In ‘The Enchanted Life’, Sharon Blackie speaks to those who feel an emptiness at the heart of modern life – who long for a more authentic, harmonious and connected way of life.From the introduction
I enjoy my technology, my devices, the convenience of it all, but, yes there is a but, because all of this modernization has left me “disenfranchised” the thoroughly perfect term to described in the book The Enchanted Life” by Sharon Blackie. You see all this technology, and modernization, has begun to make me feel apart from ecology, the earth, and it’s other inhabitants. I like so many others, have been conditioned by the desire for material possessions and that’s caused us to feel a disconnect, or loss of our natural instinct. Thus, leading to the idea that we are separate or above the natural world. This book has helped me see how much apart of nature we truly are. So I’m plugging back into nature. Reconnecting with my natural-self & reconnecting with my lost inner child. —Rachel
Check out the book here at the author’s blog: https://sharonblackie.net/the-enchanted-life/
The following is from the author Sharon Blackie
I believe that enchantment is an attitude of mind which can be cultivated, a way of approaching the world which anyone can learn to adopt: the enchanted life is possible for everybody. In this book I’ll share with you my own experiences, and the experiences of several men and women from around the world, as they demonstrate how we can bring enchantment into every aspect of our daily lives. Because enchantment, by my definition, has nothing to do with fantasy, or escapism, or magical thinking: it is founded on a vivid sense of belongingness to a rich and many-layered world; a profound and whole-hearted participation in the adventure of life.
The enchanted life presented here is one which is intuitive, which embraces wonder, and fully engages the creative imagination – but it is also deeply embodied, ecological, grounded in place and community. It flourishes on work that has heart and meaning; it respects the instinctive knowledge and playfulness of children. It understands the myths we live by; thrives on poetry, song and dance. It loves the folkloric, the handcrafted, the practice of traditional skills. It respects wild things, recognises the wisdom of the crow, seeks out the medicine of plants. It rummages and roots on the wild edges, but comes home to an enchanted home and garden. It is engaged with the small, the local, the ethical; enchanted living is slow living. http://www.sharonblackie.net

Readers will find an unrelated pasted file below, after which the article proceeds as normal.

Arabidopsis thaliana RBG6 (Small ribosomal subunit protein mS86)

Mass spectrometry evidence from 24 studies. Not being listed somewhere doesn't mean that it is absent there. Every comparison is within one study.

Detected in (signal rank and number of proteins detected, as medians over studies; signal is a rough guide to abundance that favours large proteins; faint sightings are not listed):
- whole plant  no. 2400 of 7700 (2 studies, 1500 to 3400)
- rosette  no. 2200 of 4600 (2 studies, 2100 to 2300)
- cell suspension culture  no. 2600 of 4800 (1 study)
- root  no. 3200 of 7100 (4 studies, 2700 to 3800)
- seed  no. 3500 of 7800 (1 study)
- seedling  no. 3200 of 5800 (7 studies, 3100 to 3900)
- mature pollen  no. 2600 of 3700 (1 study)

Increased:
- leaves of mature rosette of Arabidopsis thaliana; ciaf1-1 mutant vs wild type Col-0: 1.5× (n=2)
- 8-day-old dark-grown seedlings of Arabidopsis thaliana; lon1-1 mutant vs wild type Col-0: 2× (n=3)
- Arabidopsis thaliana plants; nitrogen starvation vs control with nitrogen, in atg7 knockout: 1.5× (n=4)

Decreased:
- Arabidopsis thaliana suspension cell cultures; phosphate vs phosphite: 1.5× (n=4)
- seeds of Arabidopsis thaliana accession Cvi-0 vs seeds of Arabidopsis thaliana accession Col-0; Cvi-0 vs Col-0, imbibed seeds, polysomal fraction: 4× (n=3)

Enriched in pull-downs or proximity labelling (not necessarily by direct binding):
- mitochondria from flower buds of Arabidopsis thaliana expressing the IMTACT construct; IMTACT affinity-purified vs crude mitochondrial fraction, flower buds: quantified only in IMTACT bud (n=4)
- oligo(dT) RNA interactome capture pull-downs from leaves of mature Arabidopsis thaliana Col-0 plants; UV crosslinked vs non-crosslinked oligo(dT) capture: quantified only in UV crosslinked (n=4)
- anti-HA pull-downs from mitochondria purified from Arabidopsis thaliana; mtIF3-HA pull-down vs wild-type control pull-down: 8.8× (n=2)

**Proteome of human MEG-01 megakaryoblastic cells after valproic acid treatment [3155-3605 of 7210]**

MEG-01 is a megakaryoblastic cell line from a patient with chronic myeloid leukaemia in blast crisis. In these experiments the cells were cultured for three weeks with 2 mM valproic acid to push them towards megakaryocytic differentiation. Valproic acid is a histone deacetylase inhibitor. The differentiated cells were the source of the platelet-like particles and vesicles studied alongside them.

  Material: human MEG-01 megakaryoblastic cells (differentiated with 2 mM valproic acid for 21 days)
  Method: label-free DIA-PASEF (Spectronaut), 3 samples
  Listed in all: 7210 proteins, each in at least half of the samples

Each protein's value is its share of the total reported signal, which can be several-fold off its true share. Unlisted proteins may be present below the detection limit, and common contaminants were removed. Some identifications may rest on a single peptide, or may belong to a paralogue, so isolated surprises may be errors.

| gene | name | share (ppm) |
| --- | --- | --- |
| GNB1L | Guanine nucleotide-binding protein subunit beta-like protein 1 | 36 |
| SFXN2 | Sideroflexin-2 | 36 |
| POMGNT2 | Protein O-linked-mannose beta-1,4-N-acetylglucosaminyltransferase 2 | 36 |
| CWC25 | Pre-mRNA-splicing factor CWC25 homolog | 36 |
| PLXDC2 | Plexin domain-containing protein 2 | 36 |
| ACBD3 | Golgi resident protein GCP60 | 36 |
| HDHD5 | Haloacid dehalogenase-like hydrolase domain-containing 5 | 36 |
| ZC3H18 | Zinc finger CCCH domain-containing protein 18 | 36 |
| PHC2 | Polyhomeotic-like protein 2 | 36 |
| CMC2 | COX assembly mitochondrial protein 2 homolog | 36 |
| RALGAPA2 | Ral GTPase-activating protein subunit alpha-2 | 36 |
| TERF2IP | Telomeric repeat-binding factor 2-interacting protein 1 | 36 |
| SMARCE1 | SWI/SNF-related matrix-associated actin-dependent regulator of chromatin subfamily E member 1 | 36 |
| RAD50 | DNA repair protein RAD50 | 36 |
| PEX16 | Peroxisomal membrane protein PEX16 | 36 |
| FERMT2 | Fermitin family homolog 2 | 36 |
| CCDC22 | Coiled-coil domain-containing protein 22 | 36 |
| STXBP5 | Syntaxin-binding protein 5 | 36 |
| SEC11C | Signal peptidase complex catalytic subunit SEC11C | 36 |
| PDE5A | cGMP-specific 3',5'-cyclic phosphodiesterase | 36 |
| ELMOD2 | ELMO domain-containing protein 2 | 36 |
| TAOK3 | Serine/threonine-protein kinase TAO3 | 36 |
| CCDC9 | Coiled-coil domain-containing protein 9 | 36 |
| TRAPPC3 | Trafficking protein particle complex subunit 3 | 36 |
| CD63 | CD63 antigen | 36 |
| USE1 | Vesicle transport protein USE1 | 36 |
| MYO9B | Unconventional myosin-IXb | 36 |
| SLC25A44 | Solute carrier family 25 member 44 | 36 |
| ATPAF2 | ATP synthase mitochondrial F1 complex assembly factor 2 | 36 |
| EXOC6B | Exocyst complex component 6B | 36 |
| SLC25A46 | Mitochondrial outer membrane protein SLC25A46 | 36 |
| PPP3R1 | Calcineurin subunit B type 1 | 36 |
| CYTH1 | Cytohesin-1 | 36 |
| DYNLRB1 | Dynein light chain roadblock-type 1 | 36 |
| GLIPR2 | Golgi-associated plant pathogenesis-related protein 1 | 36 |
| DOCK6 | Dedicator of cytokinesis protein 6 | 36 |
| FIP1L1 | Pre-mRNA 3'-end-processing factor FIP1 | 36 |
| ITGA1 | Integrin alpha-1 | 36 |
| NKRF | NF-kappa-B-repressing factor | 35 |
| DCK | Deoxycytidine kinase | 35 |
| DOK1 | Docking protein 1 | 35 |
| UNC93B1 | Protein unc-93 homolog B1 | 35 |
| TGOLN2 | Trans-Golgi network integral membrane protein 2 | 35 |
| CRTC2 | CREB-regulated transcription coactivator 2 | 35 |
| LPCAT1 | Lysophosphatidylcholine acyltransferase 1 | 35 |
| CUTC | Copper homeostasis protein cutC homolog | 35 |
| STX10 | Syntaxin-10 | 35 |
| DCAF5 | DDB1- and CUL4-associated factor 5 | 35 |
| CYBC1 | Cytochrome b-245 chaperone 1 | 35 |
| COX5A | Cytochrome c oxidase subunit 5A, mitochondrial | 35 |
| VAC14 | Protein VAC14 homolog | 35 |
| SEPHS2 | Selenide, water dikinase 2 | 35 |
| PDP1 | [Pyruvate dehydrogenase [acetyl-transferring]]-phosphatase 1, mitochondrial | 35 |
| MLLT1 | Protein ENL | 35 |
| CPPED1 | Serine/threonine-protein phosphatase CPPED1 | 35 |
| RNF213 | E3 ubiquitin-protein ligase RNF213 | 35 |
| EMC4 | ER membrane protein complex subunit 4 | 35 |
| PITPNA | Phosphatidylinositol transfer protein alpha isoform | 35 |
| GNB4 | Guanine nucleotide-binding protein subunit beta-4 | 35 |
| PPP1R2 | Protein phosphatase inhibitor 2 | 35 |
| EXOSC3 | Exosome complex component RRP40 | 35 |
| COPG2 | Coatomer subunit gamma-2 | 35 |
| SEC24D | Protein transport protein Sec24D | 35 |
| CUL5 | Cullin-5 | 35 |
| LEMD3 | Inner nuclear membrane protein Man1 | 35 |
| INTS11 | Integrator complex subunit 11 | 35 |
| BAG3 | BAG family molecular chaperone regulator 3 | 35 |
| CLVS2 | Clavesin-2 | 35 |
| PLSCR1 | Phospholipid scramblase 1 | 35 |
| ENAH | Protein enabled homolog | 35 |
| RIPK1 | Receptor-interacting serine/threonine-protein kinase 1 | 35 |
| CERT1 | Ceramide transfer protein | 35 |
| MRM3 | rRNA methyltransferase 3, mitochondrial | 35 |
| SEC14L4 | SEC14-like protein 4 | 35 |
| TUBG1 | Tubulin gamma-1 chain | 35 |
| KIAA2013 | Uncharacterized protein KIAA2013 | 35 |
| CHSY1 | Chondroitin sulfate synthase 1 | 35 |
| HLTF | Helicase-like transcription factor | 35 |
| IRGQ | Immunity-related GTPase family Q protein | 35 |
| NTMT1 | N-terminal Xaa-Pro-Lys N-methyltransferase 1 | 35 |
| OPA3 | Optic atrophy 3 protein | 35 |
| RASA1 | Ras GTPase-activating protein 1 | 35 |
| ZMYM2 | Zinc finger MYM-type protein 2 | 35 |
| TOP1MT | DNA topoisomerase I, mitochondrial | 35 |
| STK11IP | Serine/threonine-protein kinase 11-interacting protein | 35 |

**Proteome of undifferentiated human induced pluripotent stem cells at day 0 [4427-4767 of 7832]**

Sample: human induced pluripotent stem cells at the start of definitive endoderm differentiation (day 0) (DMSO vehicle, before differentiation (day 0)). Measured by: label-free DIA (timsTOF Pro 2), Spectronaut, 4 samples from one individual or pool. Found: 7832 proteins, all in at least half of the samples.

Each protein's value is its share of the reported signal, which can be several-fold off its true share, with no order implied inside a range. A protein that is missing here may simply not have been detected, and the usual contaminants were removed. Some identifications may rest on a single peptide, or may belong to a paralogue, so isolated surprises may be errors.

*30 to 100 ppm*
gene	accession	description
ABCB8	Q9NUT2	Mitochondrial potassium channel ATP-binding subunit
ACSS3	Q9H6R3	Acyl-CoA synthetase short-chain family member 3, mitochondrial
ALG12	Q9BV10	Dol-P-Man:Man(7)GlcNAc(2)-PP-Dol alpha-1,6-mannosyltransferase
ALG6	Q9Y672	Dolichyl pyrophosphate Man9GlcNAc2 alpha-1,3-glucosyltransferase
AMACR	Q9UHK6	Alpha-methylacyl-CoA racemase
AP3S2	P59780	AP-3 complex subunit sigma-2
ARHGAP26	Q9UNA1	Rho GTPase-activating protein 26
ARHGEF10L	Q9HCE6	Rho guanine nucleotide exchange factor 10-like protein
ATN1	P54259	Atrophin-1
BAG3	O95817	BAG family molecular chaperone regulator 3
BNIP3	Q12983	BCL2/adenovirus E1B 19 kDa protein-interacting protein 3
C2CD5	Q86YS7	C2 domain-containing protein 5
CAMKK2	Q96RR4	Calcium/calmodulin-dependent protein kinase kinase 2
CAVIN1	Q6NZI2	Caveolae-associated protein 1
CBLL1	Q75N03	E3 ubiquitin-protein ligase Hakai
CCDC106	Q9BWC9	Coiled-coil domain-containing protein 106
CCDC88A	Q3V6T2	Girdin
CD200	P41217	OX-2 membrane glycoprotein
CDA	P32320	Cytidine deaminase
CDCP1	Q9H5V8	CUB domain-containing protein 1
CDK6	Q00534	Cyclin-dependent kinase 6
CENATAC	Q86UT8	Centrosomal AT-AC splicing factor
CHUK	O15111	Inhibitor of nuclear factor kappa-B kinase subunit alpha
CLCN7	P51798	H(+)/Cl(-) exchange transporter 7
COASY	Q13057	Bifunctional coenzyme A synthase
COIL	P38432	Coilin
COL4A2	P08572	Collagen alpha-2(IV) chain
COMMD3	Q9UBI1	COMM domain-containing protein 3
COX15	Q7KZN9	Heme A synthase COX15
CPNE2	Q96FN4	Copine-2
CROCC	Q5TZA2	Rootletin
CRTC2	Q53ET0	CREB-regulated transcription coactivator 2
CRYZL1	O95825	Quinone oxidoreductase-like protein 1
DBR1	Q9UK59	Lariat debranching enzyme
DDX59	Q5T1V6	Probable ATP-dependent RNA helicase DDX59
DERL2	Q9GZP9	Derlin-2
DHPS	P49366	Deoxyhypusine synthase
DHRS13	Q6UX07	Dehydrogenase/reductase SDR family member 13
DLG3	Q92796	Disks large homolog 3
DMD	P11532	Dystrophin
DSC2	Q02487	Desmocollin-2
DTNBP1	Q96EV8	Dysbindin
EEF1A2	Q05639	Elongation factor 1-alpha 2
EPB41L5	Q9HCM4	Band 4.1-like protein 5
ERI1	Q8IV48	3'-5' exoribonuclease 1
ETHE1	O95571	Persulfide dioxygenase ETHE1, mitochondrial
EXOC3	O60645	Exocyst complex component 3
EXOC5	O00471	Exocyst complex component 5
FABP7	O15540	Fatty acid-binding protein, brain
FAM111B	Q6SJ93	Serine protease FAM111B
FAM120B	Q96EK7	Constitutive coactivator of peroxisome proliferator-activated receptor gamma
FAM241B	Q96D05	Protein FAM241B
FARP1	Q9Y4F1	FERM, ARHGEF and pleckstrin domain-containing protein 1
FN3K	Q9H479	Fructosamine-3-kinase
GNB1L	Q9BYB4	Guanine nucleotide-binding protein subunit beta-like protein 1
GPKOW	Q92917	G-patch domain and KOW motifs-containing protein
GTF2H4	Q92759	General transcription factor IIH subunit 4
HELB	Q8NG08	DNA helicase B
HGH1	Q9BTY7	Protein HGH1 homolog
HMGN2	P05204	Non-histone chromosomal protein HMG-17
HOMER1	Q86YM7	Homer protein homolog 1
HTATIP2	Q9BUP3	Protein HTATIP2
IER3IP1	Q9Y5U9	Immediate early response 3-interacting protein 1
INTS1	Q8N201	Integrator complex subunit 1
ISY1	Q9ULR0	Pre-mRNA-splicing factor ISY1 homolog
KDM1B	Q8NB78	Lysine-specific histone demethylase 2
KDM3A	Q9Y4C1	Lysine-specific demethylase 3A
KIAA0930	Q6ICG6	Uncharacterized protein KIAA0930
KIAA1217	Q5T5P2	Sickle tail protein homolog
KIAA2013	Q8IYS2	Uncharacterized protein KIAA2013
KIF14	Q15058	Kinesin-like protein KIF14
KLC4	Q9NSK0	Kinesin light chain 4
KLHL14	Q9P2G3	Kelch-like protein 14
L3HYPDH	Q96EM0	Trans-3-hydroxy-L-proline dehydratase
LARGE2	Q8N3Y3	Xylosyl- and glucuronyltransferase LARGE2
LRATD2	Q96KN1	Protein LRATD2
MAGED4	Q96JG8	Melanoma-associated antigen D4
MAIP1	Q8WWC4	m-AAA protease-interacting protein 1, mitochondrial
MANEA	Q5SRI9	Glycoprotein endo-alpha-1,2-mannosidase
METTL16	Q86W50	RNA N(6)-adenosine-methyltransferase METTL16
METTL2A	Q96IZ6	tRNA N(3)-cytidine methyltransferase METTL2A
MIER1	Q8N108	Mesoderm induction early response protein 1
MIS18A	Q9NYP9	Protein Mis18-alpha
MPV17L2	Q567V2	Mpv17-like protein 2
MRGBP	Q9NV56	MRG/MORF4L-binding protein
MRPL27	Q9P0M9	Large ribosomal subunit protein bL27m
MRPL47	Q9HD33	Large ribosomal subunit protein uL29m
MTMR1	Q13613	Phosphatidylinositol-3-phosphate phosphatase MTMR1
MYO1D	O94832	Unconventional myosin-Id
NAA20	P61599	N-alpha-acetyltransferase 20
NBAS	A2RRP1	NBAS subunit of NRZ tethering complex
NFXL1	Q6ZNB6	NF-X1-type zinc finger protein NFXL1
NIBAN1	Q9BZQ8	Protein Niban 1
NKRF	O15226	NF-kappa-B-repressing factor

‘Ultimately, to live an enchanted life is to pick up the pieces of our bruised and battered psyches, and to offer them the nourishment they long for. It is to be challenged, to be awakened, to be gripped and shaken to the core by the extraordinary which lies at the heart of the ordinary.”
“Above all, to live an enchanted life is to fall in love with the world all over again. This is an active choice, a leap of faith which is necessary not just for our own sakes, but for the sake of the wide, wild Earth in whose being and becoming we are so profoundly and beautifully entangled.” From the Book “The Enchanted Life”
About the author
Dr. Sharon Blackie is an award-winning writer and internationally recognised teacher whose work sits at the interface of psychology, mythology and ecology.
Her highly acclaimed books, courses, lectures and workshops are focused on the development of the mythic imagination, and on the relevance of our native myths, fairy tales and folk traditions to the personal, social and environmental problems we face today.
As well as writing four books of fiction and nonfiction, including the bestselling If Women Rose Rooted, her writing has appeared in the Guardian, the Irish Times, the Scotsman and more, and she has been interviewed by the BBC and other major broadcasters on her areas of expertise.
Other books by Sharon Blackie
A collection of original and reimagined fairy tales about shapeshifting women, Foxfire, Wolfskin, was published in September 2019, and Hagitude, a nonfiction book about the myths and stories of female elderhood, is scheduled for publication in 2022.
“All of my work – writing and teaching – springs from an intense connection to the land, which is rooted as much in the mything and storying of place as it is in a detailed knowledge of the physical environment. These are acts of creative place-making; acts of radical belonging. For twelve years I was a crofter, both in the far north-west Highlands of Scotland and on the Isle of Lewis in the Outer Hebrides, sandwiched between mountains and sea in one of the wildest and most remote places in the country. (On a clear day, we could see St Kilda from our kitchen window.)” Author Sharon Blackie, http://www.sharonblackie.net